see workers performing off-the-clock work outside of their
scheduled shifts but not inquire if overtime was requested, the
workers say.

"The plaintiffs contend Allstate's allegedly illegal conduct has
been widespread and consistent.  The class action suit alleges
that Allstate had not paid overtime to current and former
California-based claims adjusters in violation of California Labor
Code and had not paid adjusters for missed meal breaks and that
Allstate had not timely paid wages upon termination in violation
of the California Labor Code. In addition the lawsuit alleges that
Allstate engaged in unfair competition in violation of California
Business and Professions Code," said Mr. Wheeler.

Calling Allstate's policy on off-the-clock work a "pervasive
problem," plaintiffs' attorney Alexander R. Wheeler said that
since only managers could record overtime hours, the insurer's
policy prevented overtime from being paid.  "The Ninth Circuit
Court of Appeals saw behind Allstate's written policies,"
Mr. Wheeler said.  "The facts uncovered an unofficial policy to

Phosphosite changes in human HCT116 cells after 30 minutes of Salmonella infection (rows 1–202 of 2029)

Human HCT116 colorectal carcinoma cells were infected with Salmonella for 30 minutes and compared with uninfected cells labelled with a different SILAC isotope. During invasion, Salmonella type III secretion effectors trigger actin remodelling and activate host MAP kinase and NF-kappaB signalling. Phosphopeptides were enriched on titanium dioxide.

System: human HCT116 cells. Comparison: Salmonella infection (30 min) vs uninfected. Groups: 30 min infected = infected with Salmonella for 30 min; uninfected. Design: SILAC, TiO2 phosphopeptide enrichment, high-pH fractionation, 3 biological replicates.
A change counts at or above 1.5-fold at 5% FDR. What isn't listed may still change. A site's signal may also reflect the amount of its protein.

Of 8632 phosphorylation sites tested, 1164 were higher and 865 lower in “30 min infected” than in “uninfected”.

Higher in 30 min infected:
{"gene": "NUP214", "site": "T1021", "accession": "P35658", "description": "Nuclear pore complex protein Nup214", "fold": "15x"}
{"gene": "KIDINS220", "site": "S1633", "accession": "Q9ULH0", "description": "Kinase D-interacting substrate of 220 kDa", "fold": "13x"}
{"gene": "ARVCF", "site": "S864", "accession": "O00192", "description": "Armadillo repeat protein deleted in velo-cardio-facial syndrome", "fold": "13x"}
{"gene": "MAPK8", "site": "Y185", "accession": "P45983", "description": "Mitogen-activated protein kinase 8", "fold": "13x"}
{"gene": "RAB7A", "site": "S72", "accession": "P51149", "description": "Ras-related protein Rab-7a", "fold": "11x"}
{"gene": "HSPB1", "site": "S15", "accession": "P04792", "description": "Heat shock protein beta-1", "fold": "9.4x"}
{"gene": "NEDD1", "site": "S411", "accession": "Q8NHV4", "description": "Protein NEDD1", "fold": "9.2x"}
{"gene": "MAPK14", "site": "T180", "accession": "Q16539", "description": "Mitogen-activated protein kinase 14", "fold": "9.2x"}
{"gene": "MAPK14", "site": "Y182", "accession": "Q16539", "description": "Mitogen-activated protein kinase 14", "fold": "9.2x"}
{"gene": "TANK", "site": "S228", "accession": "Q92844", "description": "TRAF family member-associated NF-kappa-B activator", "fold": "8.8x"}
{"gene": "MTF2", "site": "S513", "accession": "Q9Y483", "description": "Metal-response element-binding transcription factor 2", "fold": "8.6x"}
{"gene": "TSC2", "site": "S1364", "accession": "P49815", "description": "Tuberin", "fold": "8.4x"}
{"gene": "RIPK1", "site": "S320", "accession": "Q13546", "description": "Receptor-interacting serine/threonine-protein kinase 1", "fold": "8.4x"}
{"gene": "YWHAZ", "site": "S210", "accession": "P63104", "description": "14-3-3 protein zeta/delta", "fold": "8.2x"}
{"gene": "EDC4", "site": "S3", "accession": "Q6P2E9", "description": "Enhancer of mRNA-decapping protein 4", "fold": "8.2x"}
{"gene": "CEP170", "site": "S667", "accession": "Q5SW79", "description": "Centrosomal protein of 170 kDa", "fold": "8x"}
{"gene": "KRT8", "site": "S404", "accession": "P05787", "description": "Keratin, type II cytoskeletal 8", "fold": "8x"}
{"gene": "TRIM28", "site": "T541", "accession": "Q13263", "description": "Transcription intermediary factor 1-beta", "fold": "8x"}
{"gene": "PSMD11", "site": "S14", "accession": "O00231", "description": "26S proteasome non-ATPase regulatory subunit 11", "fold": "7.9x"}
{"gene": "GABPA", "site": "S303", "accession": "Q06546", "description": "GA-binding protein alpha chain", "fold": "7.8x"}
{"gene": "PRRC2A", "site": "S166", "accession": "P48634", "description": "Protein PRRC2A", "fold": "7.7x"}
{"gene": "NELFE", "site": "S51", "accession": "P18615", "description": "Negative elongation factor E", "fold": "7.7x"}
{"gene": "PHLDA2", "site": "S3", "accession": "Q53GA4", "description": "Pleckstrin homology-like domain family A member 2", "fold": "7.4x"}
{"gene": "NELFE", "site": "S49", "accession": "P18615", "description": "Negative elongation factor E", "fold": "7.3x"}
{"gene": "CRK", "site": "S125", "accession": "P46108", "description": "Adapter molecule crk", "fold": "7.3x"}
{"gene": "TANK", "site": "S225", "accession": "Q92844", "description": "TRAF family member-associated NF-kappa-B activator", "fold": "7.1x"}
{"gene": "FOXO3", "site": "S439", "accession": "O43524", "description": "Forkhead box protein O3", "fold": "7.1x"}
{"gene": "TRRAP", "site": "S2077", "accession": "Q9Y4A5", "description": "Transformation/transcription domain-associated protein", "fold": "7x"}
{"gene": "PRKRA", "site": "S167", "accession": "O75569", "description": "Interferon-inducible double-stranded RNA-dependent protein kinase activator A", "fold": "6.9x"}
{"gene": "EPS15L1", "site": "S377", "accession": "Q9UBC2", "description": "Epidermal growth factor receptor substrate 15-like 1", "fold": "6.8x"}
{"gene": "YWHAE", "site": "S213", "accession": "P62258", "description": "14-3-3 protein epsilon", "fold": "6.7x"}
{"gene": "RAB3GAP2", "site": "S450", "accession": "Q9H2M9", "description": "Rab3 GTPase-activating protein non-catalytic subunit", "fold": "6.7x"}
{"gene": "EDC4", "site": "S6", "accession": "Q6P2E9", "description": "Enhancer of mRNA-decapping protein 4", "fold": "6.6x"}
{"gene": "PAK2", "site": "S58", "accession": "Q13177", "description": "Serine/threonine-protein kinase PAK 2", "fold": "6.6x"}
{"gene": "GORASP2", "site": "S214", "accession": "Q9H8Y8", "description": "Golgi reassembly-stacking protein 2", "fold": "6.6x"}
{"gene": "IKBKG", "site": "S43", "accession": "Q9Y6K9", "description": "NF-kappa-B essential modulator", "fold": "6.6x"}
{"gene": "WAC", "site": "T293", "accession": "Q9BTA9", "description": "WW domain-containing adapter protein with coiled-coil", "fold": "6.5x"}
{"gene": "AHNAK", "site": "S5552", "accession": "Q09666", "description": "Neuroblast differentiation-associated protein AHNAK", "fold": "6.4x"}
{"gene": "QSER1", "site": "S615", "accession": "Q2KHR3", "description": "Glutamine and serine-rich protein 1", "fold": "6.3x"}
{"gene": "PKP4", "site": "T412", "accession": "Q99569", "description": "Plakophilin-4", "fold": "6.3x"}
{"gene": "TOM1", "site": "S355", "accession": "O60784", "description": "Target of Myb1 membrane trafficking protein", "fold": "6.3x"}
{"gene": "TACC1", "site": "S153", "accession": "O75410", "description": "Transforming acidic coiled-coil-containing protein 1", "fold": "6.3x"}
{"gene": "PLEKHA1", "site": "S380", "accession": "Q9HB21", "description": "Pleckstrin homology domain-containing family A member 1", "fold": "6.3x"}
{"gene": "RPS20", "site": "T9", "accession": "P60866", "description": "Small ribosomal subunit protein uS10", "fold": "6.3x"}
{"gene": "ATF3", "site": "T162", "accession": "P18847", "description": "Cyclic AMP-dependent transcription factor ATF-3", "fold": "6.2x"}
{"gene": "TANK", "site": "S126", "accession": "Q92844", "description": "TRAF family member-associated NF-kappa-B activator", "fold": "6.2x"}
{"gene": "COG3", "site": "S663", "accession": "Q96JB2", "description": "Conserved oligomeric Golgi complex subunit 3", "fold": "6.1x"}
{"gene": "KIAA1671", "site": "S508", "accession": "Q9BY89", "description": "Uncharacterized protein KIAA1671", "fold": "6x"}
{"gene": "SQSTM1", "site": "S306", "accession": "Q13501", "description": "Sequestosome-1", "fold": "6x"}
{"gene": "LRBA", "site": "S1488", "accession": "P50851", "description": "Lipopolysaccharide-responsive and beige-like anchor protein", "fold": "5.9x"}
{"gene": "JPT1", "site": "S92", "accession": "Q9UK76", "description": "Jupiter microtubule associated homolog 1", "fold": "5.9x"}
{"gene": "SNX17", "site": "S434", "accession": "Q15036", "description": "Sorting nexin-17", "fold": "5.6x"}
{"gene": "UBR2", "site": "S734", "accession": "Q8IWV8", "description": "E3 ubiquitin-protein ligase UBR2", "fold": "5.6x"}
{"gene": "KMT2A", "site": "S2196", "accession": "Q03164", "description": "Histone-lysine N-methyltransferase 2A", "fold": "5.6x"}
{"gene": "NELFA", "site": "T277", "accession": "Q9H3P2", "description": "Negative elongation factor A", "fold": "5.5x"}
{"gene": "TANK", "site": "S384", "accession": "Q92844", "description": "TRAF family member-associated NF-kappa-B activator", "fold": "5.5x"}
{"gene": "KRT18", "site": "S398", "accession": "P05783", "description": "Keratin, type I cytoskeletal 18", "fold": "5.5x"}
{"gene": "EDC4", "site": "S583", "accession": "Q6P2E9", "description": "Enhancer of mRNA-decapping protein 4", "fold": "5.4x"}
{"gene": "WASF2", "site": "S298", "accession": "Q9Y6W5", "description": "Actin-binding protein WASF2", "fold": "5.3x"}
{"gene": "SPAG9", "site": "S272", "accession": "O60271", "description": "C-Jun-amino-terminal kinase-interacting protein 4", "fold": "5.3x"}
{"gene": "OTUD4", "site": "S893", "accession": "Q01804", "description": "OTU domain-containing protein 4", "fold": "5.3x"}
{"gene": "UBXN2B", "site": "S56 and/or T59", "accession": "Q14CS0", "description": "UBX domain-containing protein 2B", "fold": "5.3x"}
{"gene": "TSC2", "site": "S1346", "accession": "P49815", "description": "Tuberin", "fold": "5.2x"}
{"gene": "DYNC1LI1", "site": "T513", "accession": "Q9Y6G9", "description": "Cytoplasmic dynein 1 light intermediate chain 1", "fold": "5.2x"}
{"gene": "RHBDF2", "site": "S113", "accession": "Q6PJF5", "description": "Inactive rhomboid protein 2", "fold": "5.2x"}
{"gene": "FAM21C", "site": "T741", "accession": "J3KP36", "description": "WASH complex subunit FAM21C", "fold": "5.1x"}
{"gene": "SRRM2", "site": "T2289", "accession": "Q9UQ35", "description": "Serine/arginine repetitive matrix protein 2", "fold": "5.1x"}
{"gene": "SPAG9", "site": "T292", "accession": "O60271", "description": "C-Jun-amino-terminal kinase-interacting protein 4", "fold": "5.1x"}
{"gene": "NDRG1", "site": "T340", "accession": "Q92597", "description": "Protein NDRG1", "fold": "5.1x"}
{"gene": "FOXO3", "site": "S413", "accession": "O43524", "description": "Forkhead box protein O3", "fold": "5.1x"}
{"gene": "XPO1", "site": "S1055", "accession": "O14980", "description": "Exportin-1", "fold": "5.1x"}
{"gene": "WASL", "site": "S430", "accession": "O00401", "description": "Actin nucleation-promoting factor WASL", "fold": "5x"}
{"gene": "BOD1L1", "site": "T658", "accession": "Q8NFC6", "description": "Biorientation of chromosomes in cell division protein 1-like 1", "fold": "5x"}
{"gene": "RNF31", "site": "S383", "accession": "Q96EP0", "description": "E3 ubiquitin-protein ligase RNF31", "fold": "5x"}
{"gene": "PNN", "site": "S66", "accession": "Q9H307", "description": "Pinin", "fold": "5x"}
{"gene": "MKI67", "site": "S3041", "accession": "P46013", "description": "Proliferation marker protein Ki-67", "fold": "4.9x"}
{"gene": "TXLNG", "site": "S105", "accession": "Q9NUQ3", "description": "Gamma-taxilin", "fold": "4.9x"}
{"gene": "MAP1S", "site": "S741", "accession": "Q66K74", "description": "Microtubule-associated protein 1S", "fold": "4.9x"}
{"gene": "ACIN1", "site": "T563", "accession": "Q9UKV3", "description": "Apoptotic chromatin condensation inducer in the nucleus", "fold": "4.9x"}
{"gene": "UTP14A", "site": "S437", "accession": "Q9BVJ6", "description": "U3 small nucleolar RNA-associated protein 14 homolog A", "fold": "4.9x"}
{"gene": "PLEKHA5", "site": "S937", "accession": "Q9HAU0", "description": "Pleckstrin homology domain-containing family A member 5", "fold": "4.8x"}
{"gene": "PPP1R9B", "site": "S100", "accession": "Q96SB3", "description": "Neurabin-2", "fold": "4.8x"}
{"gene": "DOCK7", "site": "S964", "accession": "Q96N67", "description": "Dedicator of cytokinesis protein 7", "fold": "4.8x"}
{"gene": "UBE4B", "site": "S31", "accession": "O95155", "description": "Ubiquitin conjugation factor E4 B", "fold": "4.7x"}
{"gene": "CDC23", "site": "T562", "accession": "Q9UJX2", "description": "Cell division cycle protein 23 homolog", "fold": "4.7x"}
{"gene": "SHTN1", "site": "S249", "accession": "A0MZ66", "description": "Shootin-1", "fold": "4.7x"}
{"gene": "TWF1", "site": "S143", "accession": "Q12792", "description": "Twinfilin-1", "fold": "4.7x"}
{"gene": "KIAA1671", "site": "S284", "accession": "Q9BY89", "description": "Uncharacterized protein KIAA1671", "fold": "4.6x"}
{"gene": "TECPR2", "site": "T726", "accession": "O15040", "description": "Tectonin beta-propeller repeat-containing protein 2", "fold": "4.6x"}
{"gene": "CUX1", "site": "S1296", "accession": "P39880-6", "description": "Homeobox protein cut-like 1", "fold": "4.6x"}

violate the written policy."  A decade ago, the R. Rex Parris Law
Firm represented a class of Allstate claims adjusters, which led
to the insurer's 2005 reclassification of the adjusters from
salaried employees exempt from the 40-hour workweek and resulting
overtime rules, to hourly, nonexempt workers.

The Allstate Corporation is the largest publicly held personal
lines property and casualty insurer in America.  The company is
listed on the New York Stock Exchange under the trading symbol
ALL.  As of year-end 2013, Allstate had $123.5 billion in total
assets.  In 2014 Allstate was number 92 on the Fortune 500 list of
largest companies in America.

Case Information

Jack Jimenez v. Allstate Insurance Company - CV 10-8486 AHM (FFMx)

                About The R. Rex Parris Law Firm

For over 25 years, R. Rex Parris -- http://www.rrexparris.com--
has devoted his practice to protecting the rights of injured
people and aggrieved workers.  Rex and his dedicated team provide
thorough, high-quality representation with integrity and
compassion.  From motor vehicle crashes to class actions and
defective products, these lawyers fight aggressively against
corporate defense attorneys and insurance companies to ensure
their clients get the compensation they deserve.


ALTRIA GROUP: Discloses Tobacco-Related Lawsuit in United States
----------------------------------------------------------------
Altria Group, Inc. disclosed at its July 22, 2014, Form 10-Q
filing with the U.S. Securities and Exchange Commission for the
quarter ended June 30, 2014, a list of the number of certain
tobacco-related cases pending in the United States against Philip
Morris USA Inc. and, in some instances, Altria Group as of July